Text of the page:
August 30, 2015

My Average Day

For those who are interested, I thought it would be fun to walk through my typical (well... as typical as it gets for a teacher) school day.

5:00 AM: Alarm. My least favorite part of the day. Usually I have a chance to wake up with the sun for a couple months before the dark winter sets in. With this job, though, I'm well into my drive before the sun starts to peak over the horizon.

5: 45 AM: Leave for work. And yes, I do hit a bit of Chicago traffic even at this hour. But stopping at Dunkin Donuts for my morning coffee/tea as soon as I get off the expressway brightens my mood immediately, so my attitude is in check when I walk into the building.

6:45 AM: Walk straight to Renee's classroom. She's also new this year and teaches math across the hallway. We have identical schedules and have become work BFFs already. We like to do things like walk to the teachers lounge and copy room together. Because we work in a middle school, so we must act like middle school girls. Hahaha

8:00 AM: Students begin to enter the building. They go to breakfast or line up two by two in my hallway for morning meeting with our grade-level AP. This is actually one of my favorite times because I get to talk to the kids about their lives and make connections with students I don't see in my classroom.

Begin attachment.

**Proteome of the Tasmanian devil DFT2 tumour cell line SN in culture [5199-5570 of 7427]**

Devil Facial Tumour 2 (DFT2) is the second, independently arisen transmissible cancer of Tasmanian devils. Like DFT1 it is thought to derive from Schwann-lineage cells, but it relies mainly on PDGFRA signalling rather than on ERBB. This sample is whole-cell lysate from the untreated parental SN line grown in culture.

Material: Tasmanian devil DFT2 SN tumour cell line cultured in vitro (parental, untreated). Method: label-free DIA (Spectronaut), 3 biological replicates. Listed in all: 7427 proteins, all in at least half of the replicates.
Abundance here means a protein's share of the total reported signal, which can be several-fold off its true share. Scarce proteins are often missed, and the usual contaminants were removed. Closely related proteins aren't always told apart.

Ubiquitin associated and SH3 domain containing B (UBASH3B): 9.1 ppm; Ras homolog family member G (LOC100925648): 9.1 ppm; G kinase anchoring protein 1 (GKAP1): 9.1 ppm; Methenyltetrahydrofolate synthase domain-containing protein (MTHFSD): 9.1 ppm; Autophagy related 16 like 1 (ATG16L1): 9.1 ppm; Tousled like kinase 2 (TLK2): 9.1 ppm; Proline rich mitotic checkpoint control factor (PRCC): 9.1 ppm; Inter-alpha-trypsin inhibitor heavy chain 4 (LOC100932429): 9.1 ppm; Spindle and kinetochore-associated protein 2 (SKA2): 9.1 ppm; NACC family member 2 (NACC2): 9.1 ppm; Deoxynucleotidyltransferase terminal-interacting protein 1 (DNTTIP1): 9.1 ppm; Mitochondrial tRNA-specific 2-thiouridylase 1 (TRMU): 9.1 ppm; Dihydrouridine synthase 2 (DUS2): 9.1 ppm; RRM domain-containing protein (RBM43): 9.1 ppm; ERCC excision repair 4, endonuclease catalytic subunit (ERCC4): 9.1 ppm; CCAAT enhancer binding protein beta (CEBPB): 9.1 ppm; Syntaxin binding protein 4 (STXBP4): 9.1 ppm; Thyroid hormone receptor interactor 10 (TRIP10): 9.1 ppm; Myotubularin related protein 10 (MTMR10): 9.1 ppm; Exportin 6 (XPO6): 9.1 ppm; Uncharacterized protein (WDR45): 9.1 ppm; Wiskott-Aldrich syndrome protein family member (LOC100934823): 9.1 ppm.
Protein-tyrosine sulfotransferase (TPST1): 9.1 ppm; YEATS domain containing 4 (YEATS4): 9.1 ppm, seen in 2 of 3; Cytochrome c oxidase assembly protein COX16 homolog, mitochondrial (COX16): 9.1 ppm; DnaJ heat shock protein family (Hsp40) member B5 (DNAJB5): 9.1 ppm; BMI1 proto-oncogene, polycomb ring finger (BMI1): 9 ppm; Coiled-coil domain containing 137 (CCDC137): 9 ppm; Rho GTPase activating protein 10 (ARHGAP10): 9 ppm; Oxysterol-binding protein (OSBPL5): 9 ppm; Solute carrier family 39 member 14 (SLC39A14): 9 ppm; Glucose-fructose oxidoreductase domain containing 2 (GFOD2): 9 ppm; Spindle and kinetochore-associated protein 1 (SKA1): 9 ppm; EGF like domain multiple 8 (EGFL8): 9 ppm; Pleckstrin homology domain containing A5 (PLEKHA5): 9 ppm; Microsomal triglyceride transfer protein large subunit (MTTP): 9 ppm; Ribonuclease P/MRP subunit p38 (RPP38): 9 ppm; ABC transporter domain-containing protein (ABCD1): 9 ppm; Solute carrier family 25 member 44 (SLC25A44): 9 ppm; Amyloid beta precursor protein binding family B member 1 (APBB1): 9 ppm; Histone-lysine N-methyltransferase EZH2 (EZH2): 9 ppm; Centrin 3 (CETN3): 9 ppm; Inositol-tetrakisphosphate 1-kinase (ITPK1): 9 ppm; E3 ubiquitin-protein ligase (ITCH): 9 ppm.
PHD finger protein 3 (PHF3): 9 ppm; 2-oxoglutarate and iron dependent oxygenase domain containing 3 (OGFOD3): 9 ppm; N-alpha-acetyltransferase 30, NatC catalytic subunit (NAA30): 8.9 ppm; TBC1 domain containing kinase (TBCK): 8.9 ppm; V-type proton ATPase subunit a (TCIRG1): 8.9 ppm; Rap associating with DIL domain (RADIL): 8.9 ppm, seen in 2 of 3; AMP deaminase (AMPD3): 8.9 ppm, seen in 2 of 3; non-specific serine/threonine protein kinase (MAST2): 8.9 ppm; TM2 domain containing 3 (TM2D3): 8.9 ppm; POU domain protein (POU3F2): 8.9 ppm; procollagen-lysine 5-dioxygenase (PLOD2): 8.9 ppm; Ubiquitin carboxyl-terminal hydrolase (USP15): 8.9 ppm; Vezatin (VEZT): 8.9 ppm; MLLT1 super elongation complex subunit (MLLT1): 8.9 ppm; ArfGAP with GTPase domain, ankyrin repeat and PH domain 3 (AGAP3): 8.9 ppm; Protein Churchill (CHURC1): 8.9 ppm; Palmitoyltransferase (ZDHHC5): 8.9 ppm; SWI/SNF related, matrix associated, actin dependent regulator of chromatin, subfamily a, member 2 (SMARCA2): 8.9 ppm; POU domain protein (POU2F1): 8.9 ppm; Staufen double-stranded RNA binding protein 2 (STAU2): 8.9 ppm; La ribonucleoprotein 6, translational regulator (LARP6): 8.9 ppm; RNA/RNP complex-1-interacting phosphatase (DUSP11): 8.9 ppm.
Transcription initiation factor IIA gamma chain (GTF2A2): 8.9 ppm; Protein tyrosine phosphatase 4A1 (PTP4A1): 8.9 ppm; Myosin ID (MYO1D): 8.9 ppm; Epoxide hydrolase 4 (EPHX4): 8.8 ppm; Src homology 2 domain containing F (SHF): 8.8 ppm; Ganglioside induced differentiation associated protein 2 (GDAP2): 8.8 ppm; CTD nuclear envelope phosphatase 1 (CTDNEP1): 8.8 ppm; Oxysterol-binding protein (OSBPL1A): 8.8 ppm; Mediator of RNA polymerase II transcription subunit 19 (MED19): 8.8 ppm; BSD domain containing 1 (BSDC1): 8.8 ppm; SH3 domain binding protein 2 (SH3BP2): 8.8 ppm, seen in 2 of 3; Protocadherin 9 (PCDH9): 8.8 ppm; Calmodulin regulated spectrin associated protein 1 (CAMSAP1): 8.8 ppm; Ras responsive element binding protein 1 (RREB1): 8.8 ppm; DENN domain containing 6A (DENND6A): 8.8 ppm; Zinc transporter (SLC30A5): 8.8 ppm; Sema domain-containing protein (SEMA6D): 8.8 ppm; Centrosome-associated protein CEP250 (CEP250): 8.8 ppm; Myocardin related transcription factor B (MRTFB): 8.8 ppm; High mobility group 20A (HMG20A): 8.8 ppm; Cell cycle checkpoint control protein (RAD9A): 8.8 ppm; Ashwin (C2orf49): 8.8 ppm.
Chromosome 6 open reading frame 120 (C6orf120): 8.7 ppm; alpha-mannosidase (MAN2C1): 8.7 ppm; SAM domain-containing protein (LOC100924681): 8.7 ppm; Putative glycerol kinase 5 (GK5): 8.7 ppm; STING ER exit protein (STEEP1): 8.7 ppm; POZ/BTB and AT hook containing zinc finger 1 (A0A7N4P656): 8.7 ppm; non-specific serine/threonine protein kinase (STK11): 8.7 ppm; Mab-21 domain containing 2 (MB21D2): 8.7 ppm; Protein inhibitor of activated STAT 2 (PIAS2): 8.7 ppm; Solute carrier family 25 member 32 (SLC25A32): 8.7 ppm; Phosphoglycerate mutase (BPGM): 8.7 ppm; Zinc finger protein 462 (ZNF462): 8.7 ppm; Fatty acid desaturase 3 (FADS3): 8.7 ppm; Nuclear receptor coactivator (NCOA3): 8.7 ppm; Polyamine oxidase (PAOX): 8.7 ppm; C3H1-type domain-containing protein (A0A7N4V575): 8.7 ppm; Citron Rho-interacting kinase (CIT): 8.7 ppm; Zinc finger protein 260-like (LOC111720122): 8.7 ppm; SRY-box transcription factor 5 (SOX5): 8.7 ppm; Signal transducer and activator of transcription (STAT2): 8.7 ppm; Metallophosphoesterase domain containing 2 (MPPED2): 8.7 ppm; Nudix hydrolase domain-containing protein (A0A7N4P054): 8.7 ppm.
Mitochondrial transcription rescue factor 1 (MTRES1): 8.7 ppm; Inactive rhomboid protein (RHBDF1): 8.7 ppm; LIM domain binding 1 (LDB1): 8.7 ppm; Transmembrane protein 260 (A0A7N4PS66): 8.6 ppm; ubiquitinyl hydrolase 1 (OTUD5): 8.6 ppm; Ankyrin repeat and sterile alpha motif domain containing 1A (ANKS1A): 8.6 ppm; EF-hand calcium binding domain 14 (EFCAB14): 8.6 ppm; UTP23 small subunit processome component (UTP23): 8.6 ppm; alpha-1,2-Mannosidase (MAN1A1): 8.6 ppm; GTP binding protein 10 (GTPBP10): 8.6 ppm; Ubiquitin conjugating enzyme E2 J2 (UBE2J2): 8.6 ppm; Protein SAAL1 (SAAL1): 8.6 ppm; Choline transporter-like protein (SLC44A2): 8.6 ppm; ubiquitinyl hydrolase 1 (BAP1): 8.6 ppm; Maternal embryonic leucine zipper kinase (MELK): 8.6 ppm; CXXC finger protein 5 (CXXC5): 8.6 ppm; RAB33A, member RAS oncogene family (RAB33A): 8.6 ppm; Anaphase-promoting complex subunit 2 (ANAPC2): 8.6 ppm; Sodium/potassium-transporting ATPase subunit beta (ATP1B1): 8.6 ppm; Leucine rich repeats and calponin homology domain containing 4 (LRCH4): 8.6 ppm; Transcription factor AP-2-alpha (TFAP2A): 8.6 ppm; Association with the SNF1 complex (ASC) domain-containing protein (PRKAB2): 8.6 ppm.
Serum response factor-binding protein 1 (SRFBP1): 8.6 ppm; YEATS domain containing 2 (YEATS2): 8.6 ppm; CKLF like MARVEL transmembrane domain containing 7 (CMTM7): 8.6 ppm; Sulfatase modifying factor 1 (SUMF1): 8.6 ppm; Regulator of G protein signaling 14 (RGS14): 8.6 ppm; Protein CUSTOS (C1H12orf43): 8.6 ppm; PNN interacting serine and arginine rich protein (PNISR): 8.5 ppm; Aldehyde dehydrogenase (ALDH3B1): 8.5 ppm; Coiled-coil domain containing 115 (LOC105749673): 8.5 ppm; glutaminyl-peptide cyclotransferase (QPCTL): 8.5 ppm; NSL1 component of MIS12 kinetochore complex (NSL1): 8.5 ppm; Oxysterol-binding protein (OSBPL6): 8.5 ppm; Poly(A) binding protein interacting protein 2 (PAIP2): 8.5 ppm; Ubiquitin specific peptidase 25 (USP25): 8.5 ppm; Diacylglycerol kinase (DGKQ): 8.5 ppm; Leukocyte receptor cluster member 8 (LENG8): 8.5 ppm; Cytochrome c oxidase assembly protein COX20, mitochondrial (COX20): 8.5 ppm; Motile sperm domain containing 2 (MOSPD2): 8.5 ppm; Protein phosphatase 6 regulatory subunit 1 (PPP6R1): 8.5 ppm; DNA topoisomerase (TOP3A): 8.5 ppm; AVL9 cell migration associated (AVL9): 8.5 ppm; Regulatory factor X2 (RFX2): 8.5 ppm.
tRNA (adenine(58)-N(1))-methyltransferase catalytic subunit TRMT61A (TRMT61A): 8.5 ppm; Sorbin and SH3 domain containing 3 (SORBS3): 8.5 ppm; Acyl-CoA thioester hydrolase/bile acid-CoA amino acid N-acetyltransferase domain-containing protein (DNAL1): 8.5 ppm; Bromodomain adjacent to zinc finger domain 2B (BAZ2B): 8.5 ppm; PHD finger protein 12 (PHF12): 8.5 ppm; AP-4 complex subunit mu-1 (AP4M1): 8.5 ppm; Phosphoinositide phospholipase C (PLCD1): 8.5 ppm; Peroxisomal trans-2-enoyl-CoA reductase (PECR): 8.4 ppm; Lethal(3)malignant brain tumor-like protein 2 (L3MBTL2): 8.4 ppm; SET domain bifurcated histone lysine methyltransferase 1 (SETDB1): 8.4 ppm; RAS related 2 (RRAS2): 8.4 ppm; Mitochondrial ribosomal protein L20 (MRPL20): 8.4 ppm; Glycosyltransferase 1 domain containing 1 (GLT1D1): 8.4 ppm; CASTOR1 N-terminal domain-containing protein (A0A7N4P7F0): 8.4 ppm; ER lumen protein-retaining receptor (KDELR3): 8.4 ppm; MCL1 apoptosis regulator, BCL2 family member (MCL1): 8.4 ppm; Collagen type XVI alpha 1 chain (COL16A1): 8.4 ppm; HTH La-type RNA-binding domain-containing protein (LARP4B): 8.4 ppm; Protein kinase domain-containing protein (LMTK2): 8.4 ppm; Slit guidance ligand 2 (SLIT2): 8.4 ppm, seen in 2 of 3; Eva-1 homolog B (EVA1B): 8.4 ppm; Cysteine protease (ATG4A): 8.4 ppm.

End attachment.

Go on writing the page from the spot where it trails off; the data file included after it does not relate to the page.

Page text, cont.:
8:20 AM: Morning meeting/Word of the Day/Pledge/Moment of Silence 

8:30 AM: 1st period begins. For 8th grade, this is our PLC time. During week 1 this part of my day was a thorn in my side, but magically, it all worked out this past week, and we were SO productive. 

9:29 AM: EPIC This is an intervention period for every student in my building. We use AIMSweb and MAP scores to place them into targeted small groups for 6 weeks at a time. For example, I may get a group that really needs to step up fluency, and we'll spend this time doing reader's theater together. I love the group I have currently!

10:08 AM: This is my 6th & 7th grade Intervention class. These are our "bubble" kids, who need just a little extra push because they're *almost* meeting their reading goals. I don't have a curriculum for this, but I've been given the instruction to focus on Close Reading. We're doing this through guided reading, independent reading (student choice), blogging, and weekly Socratic seminars.

11:06 AM: This is my 7th & 8th grade Intervention class. Same as above. I L.O.V.E. the work I'm already seeing out of these two groups. I had chills. And happy tears.  

12:04 PM: Planning period. Renee usually comes over and we parallel plan (you know... like parallel play. Everything is better with a buddy). She teaches math but also has two intervention classes, so we bounce ideas off each other.

1:01 PM: Lunch. Except that we usually sneak this into our planning period somewhere. But on Mondays, our team has requested to eat together in someone's classroom. So we go to be team players. Plus people brought treats last week. I like treats. :) 

1:39 PM: 8th grade ELA. This is my co-taught class with the ESL teacher. It's BY FAR my most challenging group behaviorally and academically. They're low. There are 29 of them (my biggest class). Even with two adults, I feel like I'm in a circus some days. No one has ever been outright disrespectful, but I'd love to offer superglue instead of chap stick to about half the class!